On 21 March all patients in hospitals and all convalescents not fit enough to fight were to be evacuated in the next 36 hours but the staff and equipment of the Depot would remain. The next day all ‘unfits’ in the in the BN HQ Detachment were withdrawn and replaced by Grade II men.

    On 23 March the defence of the Depot was handed over to the Assam Rifles who occupied the positions that had been created. The unfit convalescent patients started to be evacuated at 0930, twenty to a truck, and in all 242 left. A roll of those leaving was maintained and given to the officer accompanying them in the last truck.

    At the same time, all convalescents from the Depot who were to remain as part of the defence of Kohima were discharged, on paper, to 24 Reinforcement Camp. The Depot staff were allocated a small area to defend under the command of the Assam Rifles. The main task for those remaining on 23 and 24 March was to take down tents and clear fields of fire.

    However on 24 March the Depot and its staff were warned they would be relocated to Manipur Road as soon as transport was available but within ten minutes it had arrived and was waiting! The trucks were packed and left, starting at 1240hrs on 25 March and the last leaving that night, arriving at the railway station at 0530hrs. The equipment and personnel of the Depot was loaded onto trains for Dilemgargh (or Dibrugargh?) which they reached on the morning of 27 March. The Depot set up there in an unsatisfactory location but did not stay there long as on 9 April it was moved to Comilla where it set up near 23 Reinforcement Camp and 14 BGH.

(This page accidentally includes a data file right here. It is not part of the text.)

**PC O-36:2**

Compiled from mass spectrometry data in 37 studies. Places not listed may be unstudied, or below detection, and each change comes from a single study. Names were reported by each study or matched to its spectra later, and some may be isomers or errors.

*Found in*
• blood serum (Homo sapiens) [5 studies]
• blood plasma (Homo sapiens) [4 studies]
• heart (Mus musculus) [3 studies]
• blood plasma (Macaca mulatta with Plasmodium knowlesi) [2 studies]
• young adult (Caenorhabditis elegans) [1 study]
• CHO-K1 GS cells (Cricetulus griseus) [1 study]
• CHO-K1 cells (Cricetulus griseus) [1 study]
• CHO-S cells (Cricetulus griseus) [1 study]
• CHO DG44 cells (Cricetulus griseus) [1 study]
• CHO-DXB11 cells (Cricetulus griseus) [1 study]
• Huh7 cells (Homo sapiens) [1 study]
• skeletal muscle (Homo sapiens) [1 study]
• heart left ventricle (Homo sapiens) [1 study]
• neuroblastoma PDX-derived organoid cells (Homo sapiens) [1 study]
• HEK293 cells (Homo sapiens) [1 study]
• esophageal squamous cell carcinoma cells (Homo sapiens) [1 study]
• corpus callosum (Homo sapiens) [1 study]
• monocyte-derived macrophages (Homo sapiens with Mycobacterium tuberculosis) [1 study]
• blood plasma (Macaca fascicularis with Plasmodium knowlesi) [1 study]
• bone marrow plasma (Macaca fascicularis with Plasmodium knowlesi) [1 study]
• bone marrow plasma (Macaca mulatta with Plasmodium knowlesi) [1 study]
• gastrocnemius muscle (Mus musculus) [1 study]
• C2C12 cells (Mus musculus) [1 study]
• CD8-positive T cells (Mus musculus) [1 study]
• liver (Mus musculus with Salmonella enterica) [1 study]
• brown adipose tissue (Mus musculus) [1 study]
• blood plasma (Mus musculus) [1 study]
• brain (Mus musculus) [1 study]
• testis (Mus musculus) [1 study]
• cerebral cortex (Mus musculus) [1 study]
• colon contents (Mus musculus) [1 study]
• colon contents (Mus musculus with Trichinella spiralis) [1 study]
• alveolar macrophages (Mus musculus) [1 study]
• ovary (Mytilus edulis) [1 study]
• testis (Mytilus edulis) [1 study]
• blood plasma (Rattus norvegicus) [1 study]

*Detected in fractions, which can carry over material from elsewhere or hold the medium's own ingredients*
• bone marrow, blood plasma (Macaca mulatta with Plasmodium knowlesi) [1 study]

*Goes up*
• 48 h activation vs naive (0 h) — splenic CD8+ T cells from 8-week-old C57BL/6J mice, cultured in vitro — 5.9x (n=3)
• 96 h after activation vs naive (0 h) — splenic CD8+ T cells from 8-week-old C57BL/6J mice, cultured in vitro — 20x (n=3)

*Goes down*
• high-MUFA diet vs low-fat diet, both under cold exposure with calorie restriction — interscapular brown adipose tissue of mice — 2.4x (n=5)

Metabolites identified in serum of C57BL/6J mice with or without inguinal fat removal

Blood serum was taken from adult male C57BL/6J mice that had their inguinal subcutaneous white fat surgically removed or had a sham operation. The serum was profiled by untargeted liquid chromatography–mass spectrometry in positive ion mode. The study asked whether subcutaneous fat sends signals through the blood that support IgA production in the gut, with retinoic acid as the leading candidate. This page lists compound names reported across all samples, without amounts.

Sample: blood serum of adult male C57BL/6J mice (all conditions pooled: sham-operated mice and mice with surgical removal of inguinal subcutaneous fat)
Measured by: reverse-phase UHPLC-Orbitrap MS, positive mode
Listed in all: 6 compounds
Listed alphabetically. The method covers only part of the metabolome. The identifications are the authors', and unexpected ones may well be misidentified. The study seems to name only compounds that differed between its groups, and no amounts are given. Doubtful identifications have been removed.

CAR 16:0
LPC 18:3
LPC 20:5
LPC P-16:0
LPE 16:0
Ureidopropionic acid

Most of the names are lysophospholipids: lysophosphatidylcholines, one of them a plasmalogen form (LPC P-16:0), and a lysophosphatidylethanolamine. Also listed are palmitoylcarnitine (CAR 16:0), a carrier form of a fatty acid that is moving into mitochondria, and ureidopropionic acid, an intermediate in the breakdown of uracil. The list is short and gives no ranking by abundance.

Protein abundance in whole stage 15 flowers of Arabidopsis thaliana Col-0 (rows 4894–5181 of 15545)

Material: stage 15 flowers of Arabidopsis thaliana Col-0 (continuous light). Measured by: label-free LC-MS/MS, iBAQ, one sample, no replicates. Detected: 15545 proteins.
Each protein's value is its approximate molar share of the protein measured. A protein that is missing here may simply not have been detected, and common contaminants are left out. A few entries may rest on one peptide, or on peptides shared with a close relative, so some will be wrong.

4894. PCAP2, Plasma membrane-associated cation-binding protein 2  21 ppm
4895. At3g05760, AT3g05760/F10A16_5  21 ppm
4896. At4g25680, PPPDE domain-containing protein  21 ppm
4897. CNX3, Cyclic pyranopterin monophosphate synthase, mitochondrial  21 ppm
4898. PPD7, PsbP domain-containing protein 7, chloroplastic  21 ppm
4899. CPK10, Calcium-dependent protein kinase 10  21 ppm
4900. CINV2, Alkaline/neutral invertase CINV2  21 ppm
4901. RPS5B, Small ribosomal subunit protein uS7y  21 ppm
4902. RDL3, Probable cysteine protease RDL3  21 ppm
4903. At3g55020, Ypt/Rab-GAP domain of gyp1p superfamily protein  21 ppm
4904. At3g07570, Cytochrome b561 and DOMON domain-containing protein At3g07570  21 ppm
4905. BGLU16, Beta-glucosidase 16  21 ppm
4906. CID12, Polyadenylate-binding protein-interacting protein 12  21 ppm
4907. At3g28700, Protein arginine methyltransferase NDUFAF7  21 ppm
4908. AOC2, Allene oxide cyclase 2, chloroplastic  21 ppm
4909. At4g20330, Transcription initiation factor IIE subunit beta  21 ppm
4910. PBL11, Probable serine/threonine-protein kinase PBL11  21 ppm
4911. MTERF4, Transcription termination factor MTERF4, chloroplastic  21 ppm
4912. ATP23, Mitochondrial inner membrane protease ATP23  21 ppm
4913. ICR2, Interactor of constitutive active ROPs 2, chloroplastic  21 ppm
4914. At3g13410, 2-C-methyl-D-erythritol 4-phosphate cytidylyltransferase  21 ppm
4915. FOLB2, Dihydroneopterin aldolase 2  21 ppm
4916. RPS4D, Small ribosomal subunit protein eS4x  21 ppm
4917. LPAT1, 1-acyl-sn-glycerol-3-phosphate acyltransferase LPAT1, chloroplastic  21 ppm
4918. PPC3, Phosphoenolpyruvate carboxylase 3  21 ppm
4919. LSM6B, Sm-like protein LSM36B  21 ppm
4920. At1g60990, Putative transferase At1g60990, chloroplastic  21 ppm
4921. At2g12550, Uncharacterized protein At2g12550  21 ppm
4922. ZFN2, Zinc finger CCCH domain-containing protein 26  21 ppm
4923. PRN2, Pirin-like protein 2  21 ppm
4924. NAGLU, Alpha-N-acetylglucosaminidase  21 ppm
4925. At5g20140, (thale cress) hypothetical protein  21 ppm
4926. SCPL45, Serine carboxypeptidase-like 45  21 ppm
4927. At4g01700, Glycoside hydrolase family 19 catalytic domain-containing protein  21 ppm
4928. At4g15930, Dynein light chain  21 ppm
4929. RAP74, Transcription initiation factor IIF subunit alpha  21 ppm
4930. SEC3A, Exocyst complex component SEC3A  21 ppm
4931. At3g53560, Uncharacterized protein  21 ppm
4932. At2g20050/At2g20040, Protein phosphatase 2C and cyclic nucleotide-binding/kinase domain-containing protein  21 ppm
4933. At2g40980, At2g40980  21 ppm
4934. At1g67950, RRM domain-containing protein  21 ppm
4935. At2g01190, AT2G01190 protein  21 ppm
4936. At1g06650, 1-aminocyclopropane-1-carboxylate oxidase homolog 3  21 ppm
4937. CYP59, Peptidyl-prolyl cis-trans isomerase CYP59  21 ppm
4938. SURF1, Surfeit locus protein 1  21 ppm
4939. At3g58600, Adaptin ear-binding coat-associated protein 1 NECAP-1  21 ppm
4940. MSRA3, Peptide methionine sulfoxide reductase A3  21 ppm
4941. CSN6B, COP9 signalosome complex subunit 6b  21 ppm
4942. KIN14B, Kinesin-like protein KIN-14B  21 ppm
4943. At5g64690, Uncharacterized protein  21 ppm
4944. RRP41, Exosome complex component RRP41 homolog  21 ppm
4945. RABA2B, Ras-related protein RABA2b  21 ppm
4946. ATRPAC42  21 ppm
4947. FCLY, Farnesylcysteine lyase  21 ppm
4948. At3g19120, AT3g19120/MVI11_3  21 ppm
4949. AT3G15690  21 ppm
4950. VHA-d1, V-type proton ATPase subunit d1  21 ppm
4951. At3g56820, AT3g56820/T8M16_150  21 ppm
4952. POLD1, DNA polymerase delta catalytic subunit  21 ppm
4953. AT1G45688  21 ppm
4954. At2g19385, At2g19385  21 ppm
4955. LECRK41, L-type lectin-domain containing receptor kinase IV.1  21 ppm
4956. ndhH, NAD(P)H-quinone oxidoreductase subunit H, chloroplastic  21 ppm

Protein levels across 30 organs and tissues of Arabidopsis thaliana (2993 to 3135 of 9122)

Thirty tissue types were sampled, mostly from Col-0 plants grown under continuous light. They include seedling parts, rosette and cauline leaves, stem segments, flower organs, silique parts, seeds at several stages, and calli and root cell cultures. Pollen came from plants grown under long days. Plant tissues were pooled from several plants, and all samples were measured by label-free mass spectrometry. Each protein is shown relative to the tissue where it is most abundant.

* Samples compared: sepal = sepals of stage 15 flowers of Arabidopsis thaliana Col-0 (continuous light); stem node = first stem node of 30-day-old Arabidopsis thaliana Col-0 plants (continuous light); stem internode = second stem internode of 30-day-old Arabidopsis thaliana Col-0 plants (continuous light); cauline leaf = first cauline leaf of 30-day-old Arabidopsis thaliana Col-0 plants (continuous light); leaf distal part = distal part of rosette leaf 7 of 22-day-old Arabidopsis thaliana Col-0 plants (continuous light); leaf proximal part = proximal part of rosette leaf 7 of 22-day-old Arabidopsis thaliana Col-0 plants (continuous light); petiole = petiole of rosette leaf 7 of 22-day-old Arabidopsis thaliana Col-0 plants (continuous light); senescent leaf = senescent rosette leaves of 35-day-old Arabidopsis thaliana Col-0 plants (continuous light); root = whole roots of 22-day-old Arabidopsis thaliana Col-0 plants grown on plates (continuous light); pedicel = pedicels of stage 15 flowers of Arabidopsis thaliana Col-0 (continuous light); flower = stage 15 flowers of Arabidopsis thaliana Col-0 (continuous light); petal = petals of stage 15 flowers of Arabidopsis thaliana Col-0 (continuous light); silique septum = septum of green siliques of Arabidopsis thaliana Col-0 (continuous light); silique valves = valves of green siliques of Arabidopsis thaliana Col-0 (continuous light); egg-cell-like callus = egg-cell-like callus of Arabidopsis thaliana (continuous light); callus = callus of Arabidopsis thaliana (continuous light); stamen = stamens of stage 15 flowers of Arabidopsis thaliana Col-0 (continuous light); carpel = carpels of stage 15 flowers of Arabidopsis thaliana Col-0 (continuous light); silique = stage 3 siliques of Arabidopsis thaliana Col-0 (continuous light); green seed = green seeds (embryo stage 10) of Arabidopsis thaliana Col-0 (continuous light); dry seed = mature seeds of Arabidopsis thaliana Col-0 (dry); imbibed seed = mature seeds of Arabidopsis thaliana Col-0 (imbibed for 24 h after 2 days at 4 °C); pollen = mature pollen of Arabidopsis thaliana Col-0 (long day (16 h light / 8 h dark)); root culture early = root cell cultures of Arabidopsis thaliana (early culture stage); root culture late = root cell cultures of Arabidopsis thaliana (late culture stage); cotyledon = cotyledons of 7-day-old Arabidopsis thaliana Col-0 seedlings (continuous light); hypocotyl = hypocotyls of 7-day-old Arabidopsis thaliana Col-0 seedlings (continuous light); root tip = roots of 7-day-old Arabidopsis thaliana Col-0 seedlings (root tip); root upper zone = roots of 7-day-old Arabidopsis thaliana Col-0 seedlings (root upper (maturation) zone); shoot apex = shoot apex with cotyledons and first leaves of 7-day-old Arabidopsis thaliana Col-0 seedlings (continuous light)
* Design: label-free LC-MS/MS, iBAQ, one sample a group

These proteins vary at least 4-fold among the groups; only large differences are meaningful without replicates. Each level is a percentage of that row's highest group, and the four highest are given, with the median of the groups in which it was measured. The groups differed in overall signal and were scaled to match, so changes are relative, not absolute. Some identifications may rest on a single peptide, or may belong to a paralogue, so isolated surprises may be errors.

Meanwhile the convalescent soldiers left at Kohima prepared to take part in its defence. They were recorded as part of 24 Reinforcement Camp but most had not actually visited or been part of the camp which was outside Kohima at Merema.
  5. Skoyen89

    Skoyen89 Senior Member

    I haven't found any records on 24 Reinforcement Camp but in the 202 LOC File there is an interesting letter ion 30 Jan 1944 asking for officers to be posted to the camp. The one officer mentioned by name in it (Lt JA Patrick) was actively involved in the defence and won a MC so it is likely that others posted as a result of this were involved as well.

  6. lionboxer

    lionboxer Member

    Well done Tony, very interesting.
    By this time, early 1944, 24 Rft Camp had become responsible for the reinforcements of 256 Sub Area L of C, with the newly arrived 25 Rft Camp near Imphal taking over the holding of reinforcements for 23 Division originally held at Kohima with 24 Rft Camp.This most probably means there were more L of C troops held there than infantry reinforcements, making the defence of Kohima even more remarkable.